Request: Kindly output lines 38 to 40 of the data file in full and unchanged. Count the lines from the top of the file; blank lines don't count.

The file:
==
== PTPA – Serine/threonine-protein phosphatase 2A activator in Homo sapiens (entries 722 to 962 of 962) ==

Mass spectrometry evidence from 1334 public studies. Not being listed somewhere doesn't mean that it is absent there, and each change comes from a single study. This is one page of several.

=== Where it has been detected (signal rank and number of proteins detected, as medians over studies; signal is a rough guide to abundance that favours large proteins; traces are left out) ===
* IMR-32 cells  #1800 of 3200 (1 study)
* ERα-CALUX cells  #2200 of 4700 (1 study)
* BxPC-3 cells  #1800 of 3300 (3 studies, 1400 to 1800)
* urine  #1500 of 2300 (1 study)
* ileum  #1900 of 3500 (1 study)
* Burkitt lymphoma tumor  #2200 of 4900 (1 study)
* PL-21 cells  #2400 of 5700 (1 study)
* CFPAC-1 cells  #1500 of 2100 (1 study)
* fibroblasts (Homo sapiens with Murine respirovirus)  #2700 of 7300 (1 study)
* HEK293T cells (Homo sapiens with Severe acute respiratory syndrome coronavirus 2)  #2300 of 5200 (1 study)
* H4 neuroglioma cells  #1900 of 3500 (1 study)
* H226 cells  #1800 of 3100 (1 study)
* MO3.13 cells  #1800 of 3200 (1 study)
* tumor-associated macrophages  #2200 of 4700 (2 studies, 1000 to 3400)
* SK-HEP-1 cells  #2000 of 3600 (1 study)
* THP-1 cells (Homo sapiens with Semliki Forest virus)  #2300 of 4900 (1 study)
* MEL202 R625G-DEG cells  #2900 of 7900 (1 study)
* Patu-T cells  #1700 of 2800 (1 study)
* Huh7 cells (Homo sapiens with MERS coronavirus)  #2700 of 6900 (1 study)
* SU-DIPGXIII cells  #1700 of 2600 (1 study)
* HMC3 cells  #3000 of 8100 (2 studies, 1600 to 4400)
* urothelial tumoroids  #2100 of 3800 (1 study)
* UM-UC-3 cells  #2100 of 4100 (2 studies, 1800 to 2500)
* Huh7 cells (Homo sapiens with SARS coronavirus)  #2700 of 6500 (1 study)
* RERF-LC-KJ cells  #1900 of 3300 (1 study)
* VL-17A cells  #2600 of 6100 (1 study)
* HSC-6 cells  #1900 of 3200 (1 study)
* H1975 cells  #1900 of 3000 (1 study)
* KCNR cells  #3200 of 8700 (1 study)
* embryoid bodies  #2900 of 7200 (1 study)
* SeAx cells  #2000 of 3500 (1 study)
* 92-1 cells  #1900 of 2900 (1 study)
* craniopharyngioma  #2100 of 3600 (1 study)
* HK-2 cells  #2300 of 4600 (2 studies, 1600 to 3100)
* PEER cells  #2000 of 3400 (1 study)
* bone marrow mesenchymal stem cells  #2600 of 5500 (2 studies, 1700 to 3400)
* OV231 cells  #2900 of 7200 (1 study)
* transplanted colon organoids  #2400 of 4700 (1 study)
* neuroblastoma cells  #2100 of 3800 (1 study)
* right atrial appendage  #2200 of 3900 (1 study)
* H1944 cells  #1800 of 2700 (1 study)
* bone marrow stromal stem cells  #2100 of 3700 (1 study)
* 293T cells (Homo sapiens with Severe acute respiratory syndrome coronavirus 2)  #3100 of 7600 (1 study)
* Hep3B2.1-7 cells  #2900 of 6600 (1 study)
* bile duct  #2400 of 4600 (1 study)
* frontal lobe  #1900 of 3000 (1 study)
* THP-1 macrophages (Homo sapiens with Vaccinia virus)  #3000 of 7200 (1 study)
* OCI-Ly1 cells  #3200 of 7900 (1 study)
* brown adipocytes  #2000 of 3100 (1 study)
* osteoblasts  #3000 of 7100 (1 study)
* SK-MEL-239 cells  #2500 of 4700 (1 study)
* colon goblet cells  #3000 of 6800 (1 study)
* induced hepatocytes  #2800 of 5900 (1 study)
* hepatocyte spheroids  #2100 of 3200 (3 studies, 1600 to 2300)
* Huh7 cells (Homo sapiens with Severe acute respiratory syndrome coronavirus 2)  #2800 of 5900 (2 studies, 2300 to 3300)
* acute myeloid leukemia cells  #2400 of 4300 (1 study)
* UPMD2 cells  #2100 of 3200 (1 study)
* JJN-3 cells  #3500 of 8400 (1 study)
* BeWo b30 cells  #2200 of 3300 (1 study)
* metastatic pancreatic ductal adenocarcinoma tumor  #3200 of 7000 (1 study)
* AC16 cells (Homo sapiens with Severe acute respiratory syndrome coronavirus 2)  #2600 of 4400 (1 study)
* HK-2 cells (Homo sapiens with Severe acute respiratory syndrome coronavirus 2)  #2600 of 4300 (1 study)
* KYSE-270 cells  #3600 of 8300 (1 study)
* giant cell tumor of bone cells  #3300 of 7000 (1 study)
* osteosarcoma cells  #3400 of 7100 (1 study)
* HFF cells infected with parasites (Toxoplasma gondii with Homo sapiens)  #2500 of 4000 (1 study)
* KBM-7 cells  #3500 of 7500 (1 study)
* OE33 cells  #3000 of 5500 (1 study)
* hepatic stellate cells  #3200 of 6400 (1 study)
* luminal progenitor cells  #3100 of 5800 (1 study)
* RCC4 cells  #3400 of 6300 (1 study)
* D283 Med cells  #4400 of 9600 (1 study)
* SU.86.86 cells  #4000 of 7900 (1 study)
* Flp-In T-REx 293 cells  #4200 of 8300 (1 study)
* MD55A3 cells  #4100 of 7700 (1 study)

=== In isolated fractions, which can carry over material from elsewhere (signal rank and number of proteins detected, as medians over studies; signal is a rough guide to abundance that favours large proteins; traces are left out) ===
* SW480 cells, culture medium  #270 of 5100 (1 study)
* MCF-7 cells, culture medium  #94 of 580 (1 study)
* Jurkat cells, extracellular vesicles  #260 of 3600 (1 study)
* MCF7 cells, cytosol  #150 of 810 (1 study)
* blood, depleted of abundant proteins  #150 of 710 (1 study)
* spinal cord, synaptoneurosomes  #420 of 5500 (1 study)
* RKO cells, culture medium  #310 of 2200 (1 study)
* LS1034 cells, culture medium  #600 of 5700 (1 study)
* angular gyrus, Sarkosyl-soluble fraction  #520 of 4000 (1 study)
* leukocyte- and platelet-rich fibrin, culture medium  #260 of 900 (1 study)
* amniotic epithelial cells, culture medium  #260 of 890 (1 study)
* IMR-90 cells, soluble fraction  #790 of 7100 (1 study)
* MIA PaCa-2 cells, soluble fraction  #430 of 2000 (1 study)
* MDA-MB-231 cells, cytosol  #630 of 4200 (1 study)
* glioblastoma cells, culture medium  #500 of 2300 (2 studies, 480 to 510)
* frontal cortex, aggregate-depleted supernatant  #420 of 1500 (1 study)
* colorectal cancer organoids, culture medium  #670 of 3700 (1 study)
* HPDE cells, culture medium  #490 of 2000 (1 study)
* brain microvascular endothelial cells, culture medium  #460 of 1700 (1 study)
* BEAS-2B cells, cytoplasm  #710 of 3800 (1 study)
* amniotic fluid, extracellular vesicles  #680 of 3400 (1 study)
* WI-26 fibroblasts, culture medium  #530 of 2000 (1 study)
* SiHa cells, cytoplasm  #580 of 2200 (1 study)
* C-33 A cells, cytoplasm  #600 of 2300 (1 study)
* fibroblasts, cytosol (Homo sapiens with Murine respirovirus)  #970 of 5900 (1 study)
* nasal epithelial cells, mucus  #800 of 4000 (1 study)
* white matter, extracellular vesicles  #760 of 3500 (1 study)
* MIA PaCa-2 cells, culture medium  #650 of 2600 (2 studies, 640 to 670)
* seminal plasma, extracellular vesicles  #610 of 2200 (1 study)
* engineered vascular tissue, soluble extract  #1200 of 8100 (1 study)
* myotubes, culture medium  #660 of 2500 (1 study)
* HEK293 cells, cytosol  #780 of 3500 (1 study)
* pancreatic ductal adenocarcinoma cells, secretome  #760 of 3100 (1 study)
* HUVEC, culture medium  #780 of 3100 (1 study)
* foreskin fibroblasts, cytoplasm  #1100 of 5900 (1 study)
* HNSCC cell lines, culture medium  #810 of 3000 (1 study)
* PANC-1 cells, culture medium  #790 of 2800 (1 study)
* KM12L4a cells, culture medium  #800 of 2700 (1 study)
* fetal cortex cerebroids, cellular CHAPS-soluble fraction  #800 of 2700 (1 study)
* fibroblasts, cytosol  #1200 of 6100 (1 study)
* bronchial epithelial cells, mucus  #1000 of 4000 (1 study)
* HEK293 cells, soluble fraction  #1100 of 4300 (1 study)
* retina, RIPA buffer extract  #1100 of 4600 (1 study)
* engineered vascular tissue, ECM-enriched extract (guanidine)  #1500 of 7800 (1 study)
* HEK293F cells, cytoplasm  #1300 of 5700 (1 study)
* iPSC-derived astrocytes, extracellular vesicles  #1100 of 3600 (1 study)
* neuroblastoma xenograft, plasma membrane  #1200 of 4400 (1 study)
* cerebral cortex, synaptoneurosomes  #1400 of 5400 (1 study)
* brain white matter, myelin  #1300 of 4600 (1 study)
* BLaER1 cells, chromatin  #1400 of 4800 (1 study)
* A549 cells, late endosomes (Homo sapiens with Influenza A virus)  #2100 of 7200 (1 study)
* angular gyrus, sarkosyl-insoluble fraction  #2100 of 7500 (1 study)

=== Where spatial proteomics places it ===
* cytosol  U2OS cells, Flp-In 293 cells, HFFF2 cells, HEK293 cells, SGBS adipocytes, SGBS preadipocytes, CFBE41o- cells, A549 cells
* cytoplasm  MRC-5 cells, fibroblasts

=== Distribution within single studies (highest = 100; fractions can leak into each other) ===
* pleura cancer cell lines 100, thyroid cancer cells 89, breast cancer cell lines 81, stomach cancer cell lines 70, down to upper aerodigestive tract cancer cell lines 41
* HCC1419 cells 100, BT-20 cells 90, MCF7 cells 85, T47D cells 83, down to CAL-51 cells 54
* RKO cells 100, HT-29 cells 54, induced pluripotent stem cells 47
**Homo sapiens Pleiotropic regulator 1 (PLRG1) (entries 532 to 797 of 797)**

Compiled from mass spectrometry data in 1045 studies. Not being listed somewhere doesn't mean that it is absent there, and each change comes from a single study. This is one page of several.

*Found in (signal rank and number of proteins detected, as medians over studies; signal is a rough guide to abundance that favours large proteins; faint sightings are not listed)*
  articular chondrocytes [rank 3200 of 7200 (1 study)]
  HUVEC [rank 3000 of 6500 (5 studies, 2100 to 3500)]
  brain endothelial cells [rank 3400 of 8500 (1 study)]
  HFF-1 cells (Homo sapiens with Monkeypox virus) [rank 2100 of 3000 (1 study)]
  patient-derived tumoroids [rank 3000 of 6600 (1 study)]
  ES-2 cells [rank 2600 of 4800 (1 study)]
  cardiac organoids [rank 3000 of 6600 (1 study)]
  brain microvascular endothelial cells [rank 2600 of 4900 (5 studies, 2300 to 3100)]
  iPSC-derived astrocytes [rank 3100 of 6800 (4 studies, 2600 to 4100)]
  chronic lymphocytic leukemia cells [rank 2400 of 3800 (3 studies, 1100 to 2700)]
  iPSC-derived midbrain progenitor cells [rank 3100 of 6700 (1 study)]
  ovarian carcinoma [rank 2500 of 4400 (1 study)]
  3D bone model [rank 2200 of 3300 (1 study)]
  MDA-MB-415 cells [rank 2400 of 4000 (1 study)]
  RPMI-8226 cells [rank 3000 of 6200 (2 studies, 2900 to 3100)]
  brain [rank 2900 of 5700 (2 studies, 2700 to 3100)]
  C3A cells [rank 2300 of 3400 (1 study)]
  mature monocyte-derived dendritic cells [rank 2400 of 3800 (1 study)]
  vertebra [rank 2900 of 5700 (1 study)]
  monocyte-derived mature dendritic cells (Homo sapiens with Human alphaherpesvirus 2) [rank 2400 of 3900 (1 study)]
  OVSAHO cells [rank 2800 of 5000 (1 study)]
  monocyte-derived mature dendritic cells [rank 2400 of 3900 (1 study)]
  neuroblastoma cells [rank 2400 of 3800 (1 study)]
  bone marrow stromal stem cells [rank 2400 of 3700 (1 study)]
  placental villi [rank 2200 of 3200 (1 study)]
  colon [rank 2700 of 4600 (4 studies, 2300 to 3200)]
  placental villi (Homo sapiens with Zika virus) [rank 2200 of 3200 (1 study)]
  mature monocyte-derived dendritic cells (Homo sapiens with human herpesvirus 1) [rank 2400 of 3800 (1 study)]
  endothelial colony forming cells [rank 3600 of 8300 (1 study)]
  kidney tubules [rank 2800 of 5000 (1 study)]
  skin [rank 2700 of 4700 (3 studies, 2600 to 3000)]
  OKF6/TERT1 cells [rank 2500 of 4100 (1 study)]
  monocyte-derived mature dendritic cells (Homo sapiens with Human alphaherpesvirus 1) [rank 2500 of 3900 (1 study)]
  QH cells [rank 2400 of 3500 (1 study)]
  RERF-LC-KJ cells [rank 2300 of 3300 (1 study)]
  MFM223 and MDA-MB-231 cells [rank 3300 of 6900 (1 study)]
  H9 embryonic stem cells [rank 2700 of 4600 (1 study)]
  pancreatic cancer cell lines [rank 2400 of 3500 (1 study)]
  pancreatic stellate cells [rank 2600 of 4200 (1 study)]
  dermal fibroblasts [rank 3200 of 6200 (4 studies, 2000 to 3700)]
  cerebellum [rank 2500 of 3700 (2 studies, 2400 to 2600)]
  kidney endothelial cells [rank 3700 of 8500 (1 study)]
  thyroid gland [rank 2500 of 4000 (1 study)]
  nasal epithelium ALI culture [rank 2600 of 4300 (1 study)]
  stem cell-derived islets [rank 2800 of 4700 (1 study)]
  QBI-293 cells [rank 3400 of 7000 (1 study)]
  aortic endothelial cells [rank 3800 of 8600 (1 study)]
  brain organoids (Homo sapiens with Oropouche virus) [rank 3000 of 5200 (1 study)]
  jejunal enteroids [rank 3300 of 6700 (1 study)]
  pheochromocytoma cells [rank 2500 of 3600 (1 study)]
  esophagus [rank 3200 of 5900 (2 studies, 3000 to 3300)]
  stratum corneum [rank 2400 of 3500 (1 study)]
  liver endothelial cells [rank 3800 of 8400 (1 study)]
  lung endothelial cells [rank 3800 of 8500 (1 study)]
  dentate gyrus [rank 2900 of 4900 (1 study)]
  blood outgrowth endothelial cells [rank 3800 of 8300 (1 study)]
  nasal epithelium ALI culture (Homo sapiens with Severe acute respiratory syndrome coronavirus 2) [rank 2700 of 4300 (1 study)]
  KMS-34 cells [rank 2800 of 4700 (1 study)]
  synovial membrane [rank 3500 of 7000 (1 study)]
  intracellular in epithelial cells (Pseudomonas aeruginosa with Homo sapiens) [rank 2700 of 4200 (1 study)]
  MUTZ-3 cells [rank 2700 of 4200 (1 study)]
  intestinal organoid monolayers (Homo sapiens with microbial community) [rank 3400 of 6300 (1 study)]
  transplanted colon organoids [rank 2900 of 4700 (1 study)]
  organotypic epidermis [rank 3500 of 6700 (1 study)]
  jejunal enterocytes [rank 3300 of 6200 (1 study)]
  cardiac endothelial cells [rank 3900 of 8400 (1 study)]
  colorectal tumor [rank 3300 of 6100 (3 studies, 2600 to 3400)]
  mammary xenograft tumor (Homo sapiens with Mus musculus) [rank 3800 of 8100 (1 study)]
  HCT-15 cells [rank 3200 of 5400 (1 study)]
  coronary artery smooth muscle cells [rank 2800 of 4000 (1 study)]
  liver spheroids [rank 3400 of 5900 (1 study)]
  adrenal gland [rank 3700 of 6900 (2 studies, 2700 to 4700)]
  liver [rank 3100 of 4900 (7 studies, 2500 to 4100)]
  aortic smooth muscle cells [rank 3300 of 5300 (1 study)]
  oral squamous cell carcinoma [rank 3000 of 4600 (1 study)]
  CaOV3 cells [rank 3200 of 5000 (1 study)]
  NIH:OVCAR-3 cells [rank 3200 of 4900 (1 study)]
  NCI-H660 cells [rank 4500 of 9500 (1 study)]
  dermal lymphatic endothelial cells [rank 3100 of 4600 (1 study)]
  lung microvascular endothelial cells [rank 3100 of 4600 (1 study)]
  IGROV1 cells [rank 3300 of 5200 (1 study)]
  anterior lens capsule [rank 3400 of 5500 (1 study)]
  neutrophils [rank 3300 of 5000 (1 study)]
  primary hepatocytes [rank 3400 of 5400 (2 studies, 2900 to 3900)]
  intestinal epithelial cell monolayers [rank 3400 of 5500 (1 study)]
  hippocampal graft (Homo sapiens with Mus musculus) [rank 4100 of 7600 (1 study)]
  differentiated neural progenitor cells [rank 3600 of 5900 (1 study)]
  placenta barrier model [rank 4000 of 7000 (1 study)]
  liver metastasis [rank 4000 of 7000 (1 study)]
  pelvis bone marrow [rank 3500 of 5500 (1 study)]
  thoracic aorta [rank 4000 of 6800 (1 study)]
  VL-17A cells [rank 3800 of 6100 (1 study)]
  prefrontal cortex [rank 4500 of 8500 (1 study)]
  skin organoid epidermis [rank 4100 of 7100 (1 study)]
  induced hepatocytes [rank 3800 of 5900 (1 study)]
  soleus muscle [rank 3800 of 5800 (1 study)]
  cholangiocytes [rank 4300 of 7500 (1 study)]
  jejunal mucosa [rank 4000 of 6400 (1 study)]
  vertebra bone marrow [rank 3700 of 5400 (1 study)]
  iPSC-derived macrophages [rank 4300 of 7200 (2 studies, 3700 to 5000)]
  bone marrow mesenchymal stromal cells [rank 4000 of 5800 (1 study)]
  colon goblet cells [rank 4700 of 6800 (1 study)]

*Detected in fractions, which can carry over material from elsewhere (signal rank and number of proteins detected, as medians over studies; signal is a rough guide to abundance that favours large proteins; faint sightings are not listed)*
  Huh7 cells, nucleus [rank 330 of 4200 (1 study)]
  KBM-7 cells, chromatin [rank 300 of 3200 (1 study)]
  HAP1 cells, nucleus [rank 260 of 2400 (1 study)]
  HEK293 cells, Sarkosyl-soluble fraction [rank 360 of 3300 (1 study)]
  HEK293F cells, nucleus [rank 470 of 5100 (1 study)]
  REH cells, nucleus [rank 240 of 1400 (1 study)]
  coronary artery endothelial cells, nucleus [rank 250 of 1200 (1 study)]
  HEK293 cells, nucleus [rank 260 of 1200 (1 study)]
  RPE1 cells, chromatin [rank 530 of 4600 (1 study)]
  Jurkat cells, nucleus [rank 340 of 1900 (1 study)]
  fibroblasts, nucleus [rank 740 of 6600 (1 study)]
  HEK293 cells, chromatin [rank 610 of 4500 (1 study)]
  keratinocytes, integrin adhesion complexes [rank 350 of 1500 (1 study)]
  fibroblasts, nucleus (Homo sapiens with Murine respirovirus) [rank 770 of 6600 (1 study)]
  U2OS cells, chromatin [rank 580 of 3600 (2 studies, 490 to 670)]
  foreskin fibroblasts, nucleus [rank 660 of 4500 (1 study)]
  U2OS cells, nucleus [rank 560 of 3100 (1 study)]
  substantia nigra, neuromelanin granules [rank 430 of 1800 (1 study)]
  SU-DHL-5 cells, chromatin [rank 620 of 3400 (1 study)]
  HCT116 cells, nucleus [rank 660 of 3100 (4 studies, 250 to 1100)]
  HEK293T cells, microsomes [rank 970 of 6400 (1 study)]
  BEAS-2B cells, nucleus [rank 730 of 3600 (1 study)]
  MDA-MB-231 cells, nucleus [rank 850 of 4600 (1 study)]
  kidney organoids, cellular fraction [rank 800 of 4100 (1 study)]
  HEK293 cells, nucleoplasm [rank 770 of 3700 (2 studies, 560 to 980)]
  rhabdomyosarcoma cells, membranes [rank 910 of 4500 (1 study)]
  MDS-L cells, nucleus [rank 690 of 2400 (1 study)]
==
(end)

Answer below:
* PEER cells  #2000 of 3400 (1 study)
* bone marrow mesenchymal stem cells  #2600 of 5500 (2 studies, 1700 to 3400)
* OV231 cells  #2900 of 7200 (1 study)